Can You File Bankruptcy More Than Once?
If you have recently filed a petition for Chapter 7 or 13 bankruptcy, filing a second petition may be a necessity. However, if you received a discharge as a result of your first petition, you may have to hold off on filing again until you become eligible.
The time frame as to when you can get a second discharge depends upon whether you filed a Chapter 7 or Chapter 13, whether you received a discharge (your debts were erased) or whether your bankruptcy case was dismissed. The time period is calculated from the filing date of your first bankruptcy petition to the filing date of the petition in the second bankruptcy case. It is not measured from the discharge date of the first bankruptcy.
When a Discharge Was Granted in the First Bankruptcy Case
If Your First Case Was a Chapter 7 Bankruptcy
To receive a second Chapter 7 discharge, you need to wait eight years from the filing date of the previous Chapter 7 before filing the new Chapter 7 bankruptcy. To receive a Chapter 13 discharge following a Chapter 7 discharge, a four-year waiting period is required from the filing date of the previous Chapter 7 petition.
If Your First Case Was a Chapter 13 Bankruptcy
To receive a second Chapter 13 discharge, you are required to wait two years from the filing date of the previous Chapter 13 before filing the new Chapter 13 bankruptcy. To receive a Chapter 7 discharge (when the first discharge was received in a Chapter 13) you must wait six years from the filing date of the previous Chapter 13 to file a Chapter 7.
When the First Bankruptcy Case Was Dismissed and You Did Not Get a Discharge
If your first bankruptcy case was dismissed, unless the court orders otherwise, you can immediately file again and receive a discharge. If your case was dismissed because of a violation of a court order or a failure to appear, you may be subject to a 180-day waiting period. The same period applies if you dismissed the case of your own volition after you received a motion for relief from the creditor regarding the bankruptcy stay. However, bankruptcy stays vary from case to case, so make sure you consider all relevant communication carefully.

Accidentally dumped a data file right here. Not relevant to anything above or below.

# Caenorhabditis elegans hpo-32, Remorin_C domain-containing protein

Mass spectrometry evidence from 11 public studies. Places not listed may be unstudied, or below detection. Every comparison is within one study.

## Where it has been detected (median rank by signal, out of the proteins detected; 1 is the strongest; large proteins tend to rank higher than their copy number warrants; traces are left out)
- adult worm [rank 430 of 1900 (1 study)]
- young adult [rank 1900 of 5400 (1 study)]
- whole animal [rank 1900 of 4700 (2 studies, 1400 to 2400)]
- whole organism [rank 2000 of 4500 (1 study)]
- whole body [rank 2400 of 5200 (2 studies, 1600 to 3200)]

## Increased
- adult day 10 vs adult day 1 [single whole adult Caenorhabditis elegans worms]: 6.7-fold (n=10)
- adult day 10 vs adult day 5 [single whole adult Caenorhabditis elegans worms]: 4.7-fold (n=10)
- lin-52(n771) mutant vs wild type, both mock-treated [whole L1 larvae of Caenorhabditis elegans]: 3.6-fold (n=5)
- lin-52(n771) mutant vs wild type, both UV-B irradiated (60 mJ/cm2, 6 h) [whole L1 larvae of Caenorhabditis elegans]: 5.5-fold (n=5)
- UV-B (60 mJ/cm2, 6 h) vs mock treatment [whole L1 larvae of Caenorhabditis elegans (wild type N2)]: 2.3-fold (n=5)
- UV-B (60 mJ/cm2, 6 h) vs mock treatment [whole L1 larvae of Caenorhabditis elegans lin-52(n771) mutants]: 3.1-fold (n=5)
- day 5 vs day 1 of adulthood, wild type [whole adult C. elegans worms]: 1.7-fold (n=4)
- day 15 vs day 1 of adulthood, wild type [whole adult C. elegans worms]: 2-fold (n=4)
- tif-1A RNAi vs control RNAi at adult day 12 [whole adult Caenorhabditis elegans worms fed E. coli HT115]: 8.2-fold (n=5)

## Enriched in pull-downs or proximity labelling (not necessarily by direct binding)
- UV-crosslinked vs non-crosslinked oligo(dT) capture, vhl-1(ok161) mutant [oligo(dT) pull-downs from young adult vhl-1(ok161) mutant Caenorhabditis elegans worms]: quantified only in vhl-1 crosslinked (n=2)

Why Filing a Second Bankruptcy May Help You Even When You Cannot Get a Second Discharge
Some debtors have engaged in what is referred to as a “chapter 20” bankruptcy: filing for Chapter 13 immediately after a discharge from a Chapter 7 case. This method benefits debtors because discharge is not the only function of a Chapter 13 bankruptcy. A Chapter 13 plan can also be used to pay both secured and unsecured debts over time, which does not depend upon getting a discharge.
Most importantly, a mortgage debt that is past due can be brought current in a Chapter 13 over three to five years. This can occur even after a Chapter 7 discharge. Another reason to file a Chapter 13, even if you cannot get a discharge, is the opportunity to eliminate (“strip off”) a second or third mortgage from your real estate. This can only occur if you do not have any equity in your house above your first mortgage (i.e., your first mortgage is for more than your house is worth).
Talk With One of Our Bankruptcy Lawyers at No Cost
As you can see, the rules about filing a second bankruptcy are complicated. Contact our experienced attorneys at Levitt & Slafkes, P.C., to discuss whether filing a second bankruptcy is right for you. You can reach us online by filling out our online form or by calling 973-323-2953. Our firm represents clients in New Jersey.
We are a debt relief agency. We help people file for bankruptcy relief under the Bankruptcy Code.